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StorageTek reports loss

StorageTek loses money in the second quarter, more evidence of depressed earnings in the storage industry.

StorageTek reported a net loss in the second quarter, more evidence of depressed earnings in the storage industry.

StorageTek, a provider of network storage products, said today that it earned $27.2 million excluding one-time charges, compared to $54.4 million a year ago. Diluted earnings per share excluding the one-time charges were 27 cents per share compared to last year's 50 cents.

Including one-time pretax charges of $102.6 million, the company reported a net loss for the quarter of $38.5 million, or 38 cents per share. The charges resulted from "pending patent litigation and an employee voluntary separation and restructuring program," the company said.

Revenues were $654.4 million, a 21 percent increase from $542.3 million a year ago and a 26 percent increase over the first quarter of 1999. U.S. and Canadian revenue grew 42 percent compared to the second quarter last year, excluding sales to IBM. Europe grew 29 percent, and Asia Pacific grew 41 percent, with Latin America flat, the company said.

"Going forward, we anticipate that revenue growth will be accompanied by continued improvements in our costs associated with the restructuring program we initiated earlier this year," said chief executive David E. Weiss in a statement.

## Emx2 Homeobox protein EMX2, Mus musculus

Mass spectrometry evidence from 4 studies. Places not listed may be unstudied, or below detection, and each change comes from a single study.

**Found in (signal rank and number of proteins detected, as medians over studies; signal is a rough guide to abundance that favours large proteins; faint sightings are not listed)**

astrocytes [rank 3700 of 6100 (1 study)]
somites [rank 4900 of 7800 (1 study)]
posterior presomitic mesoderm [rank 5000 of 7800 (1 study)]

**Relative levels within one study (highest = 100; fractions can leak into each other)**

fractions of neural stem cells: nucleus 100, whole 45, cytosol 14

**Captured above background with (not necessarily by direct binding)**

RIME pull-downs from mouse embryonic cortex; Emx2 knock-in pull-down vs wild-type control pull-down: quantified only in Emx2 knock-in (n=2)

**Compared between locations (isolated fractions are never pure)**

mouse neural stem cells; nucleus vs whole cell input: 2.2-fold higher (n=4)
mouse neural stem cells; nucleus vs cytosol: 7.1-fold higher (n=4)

Disk revenue was down 10 percent from last year but tape revenue, driven by sales of the 9840 tape drive and automated libraries for the client-server market, grew 28 percent over the second quarter of 1998, the company said. Revenues from networking and other products were flat compared with the second quarter last year.

StorageTek is also a player in the market for storage area networks, high-speed networks dedicated to information storage management. EMC is the most successful company in this space and recently, IBM entered the market and is making an aggressive push for market share.

IBM's contribution to total corporate revenue decreased, Weiss said. StorageTek works with IBM in areas such as virtual disk arrays.

"We are off to a strong start with our Shared Virtual Array product. Over 40 percent of our total disk product revenue in the second quarter was generated by our direct sales force and partners, excluding IBM. IBM's contribution to total corporate revenue decreased to 11 percent," Weiss said.

Storage services revenue grew 21 percent over the second quarter of 1998 to $185 million. Consulting and integration services were the primary drivers of growth in service revenue.